In classical aeroponics, plant roots hang in the air and are periodically sprayed (or washed) with a nutrient solution. In the modern version of this agricultural technology, the roots are constantly immersed in nutrient fog.
Aeroponics is understood as the agricultural technique of growing plants without soil substrate. At the same time, the plant itself is supported by some supporting system, and its roots, freely hanging in the air, are irrigated with a nutrient solution. This is the main difference between aeroponics and hydroponics, which involves immersing the roots in a solution. The solution is supplied to the roots in the form of microdrops or aerosol (fog), depending on the spray device.
To prevent drying of the roots, the solution is supplied periodically over a period of time from a few seconds to several minutes. Such agricultural technology frees plants from soil diseases and pests, i.e. they grow healthier than the plants on the beds, but they have hypertrophied large and long roots, due to the rest of the plants.
Known principles for the construction of simple aeroponic installations
In the modern market of goods for amateur and vegetable growers, you can find any equipment for enthusiasts of agroponics. There are even single and multi-tier industrial aeroponic installations (such as "Harvest" installations). However, it is best for beginners in this business not to incur excessive costs, but using simple and inexpensive devices to create the simplest aeroponic installation for growing their first plants.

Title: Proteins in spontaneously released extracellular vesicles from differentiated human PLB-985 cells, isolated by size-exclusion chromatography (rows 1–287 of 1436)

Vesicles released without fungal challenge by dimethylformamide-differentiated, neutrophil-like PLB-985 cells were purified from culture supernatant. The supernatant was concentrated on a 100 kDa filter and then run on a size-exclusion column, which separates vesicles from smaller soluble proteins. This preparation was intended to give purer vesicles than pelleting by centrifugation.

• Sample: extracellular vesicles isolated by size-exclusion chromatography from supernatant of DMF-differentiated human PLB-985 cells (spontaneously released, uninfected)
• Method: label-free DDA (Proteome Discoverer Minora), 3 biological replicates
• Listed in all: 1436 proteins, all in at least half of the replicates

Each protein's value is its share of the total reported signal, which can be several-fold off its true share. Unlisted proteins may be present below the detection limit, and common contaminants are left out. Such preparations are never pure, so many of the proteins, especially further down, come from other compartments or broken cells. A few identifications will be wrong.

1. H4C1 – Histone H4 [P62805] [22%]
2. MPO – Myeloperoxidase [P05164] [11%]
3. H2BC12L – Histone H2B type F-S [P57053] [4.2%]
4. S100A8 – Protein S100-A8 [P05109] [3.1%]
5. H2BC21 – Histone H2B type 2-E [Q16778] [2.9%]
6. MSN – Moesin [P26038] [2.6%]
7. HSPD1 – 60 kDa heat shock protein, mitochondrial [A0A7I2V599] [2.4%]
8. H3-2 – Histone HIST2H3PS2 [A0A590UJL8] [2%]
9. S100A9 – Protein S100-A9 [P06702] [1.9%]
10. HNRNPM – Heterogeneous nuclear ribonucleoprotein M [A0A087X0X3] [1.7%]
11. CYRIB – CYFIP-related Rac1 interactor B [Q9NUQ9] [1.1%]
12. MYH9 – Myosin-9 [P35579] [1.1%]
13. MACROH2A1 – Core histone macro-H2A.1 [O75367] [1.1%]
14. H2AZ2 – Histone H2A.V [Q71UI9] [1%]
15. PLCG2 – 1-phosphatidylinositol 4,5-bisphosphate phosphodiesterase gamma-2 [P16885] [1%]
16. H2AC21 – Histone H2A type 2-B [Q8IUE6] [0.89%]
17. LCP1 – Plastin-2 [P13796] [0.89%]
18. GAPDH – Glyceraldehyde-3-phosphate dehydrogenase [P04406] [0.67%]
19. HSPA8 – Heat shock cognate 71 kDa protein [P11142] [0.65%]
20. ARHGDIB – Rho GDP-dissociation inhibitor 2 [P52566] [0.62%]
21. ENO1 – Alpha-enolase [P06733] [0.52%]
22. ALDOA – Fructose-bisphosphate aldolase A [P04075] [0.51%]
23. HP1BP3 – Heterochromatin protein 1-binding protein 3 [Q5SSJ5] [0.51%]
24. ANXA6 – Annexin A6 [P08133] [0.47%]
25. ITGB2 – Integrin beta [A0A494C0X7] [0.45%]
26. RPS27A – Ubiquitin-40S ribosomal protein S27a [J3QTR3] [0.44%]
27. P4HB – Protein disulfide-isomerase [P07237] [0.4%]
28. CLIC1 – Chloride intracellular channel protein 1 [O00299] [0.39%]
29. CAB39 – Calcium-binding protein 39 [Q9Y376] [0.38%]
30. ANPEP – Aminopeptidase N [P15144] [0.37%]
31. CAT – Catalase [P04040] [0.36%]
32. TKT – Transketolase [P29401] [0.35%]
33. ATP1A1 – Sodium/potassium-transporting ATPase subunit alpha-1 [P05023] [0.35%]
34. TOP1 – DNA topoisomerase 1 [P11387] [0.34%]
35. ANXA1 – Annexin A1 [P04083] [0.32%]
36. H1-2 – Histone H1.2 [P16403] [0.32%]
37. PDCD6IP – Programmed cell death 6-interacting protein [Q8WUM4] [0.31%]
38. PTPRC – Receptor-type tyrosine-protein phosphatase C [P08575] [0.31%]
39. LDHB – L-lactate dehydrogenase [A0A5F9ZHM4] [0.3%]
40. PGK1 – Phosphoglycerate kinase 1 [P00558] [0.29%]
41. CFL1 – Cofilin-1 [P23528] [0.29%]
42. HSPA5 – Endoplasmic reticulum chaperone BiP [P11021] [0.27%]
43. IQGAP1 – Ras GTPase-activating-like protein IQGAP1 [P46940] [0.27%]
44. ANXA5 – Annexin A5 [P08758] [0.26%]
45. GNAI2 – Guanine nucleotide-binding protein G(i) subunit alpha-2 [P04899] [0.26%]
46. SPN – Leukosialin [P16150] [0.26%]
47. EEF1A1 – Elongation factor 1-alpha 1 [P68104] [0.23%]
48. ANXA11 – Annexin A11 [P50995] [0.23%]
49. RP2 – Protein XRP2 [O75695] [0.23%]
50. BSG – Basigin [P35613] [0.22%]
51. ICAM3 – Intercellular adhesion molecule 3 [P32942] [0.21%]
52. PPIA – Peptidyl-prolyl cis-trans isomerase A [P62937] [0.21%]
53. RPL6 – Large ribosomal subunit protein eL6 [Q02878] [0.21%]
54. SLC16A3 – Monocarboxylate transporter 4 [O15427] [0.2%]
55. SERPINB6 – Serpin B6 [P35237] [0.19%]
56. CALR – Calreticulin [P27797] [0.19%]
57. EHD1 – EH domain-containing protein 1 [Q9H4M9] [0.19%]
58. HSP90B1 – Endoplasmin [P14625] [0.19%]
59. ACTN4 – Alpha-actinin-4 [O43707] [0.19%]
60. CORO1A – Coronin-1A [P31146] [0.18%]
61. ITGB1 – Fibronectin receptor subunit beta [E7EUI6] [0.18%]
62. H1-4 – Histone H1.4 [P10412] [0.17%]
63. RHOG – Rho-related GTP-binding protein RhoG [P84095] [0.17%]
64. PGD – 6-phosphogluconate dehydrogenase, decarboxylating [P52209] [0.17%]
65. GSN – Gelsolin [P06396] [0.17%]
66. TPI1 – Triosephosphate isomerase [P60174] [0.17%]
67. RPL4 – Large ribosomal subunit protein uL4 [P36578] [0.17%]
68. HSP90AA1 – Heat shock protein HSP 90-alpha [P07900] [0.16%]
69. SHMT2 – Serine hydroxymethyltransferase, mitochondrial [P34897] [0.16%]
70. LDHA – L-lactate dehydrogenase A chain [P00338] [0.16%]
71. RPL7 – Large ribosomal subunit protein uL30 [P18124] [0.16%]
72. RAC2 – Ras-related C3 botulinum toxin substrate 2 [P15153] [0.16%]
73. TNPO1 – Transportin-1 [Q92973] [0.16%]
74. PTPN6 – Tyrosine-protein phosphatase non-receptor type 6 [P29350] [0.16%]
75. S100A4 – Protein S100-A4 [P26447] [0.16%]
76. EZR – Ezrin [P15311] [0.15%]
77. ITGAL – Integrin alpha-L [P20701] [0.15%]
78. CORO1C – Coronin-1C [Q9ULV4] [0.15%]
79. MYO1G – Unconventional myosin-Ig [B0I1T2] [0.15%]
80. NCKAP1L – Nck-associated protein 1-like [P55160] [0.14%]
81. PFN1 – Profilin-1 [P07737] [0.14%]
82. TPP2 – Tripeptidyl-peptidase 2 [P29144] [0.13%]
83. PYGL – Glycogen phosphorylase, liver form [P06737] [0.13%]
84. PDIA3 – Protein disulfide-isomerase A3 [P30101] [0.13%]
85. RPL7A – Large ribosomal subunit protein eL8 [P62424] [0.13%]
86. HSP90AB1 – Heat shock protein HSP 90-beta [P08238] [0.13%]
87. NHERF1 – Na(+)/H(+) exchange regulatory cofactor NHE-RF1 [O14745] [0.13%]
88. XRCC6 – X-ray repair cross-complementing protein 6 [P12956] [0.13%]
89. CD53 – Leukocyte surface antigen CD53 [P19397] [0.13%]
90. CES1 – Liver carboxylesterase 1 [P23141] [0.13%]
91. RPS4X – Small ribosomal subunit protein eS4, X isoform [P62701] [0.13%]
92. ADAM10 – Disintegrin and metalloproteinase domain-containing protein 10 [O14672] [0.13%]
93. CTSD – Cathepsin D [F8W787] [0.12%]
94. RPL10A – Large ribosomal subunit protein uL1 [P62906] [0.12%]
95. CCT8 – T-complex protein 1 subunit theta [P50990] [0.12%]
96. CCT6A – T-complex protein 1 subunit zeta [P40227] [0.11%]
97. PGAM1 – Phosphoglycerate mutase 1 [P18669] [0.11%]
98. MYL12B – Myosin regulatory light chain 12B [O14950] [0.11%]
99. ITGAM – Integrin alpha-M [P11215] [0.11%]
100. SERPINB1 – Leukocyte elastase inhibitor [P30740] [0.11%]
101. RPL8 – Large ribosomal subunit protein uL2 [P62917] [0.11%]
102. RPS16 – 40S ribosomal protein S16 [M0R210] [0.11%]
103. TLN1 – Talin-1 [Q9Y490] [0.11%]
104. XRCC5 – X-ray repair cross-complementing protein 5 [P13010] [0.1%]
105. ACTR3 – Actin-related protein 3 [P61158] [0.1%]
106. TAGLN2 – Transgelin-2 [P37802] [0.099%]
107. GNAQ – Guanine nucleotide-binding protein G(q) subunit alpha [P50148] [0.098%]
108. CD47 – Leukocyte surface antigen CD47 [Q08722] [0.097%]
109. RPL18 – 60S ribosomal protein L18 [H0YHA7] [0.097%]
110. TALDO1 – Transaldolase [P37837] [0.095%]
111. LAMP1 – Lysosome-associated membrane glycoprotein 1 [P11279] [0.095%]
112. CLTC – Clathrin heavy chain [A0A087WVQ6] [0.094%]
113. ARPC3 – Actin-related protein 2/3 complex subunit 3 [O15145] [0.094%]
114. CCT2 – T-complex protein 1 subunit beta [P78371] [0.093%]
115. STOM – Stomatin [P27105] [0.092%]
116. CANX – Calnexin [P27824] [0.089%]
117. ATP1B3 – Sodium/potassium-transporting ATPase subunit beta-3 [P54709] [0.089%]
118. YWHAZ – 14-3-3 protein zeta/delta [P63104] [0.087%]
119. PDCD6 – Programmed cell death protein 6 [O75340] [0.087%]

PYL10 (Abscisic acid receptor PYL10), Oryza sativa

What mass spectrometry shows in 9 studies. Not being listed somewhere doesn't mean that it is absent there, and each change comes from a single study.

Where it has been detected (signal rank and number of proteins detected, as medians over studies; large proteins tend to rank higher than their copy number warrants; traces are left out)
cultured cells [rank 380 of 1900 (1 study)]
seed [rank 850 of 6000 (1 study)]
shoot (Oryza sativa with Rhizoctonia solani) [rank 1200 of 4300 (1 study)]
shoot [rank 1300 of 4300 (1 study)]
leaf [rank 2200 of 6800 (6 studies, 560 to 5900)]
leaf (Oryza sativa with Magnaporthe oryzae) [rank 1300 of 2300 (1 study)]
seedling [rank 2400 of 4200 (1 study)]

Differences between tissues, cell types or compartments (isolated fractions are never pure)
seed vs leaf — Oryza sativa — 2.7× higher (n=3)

The simplest aeroponic installations are constructed according to the following three principles:
- Installation with a water pump.
- Installation with an air compressor.
- Ultrasonic installation.
The equipment for the first two types of installations is usually not specialized, but adapted - from a car and various household appliances.
Water Pump Installation
The layout of the installation device is as follows: the tank with the nutrient solution is equipped with a pump included in the cycle, which, creating the necessary pressure, delivers the solution through the hoses to the nozzle (spraying it and irrigating the roots of the plant. The plant itself holds a soft clip over the closed vessel (you can take a sheet of foam rubber) , and its roots are constantly suspended in the smallest drops of a nutrient solution.
Diaphragm or diaphragm pumps are best suited here. They can create pressure in the range of 2-70 atm, and also supply a solution from a tank installed much lower than themselves. It is possible for such a pump to supply pressure directly to a series of nozzles having a nozzle diameter of 0.4 mm and giving suspended particles with a diameter of up to 10 microns at the outlet.
Unfortunately, the vast majority of centrifugal aquarium pumps will not provide the required pressure even for nozzles having a nozzle diameter of more than 0.8 mm.
For such nozzles in the simplest aeroponic installations, it is better to take the washer feed pumps on the windshield or on the headlights. However, such a pump will certainly not pull more than one nozzle, just creating a stream of solution instead of an aerosol.
Installation with air compressor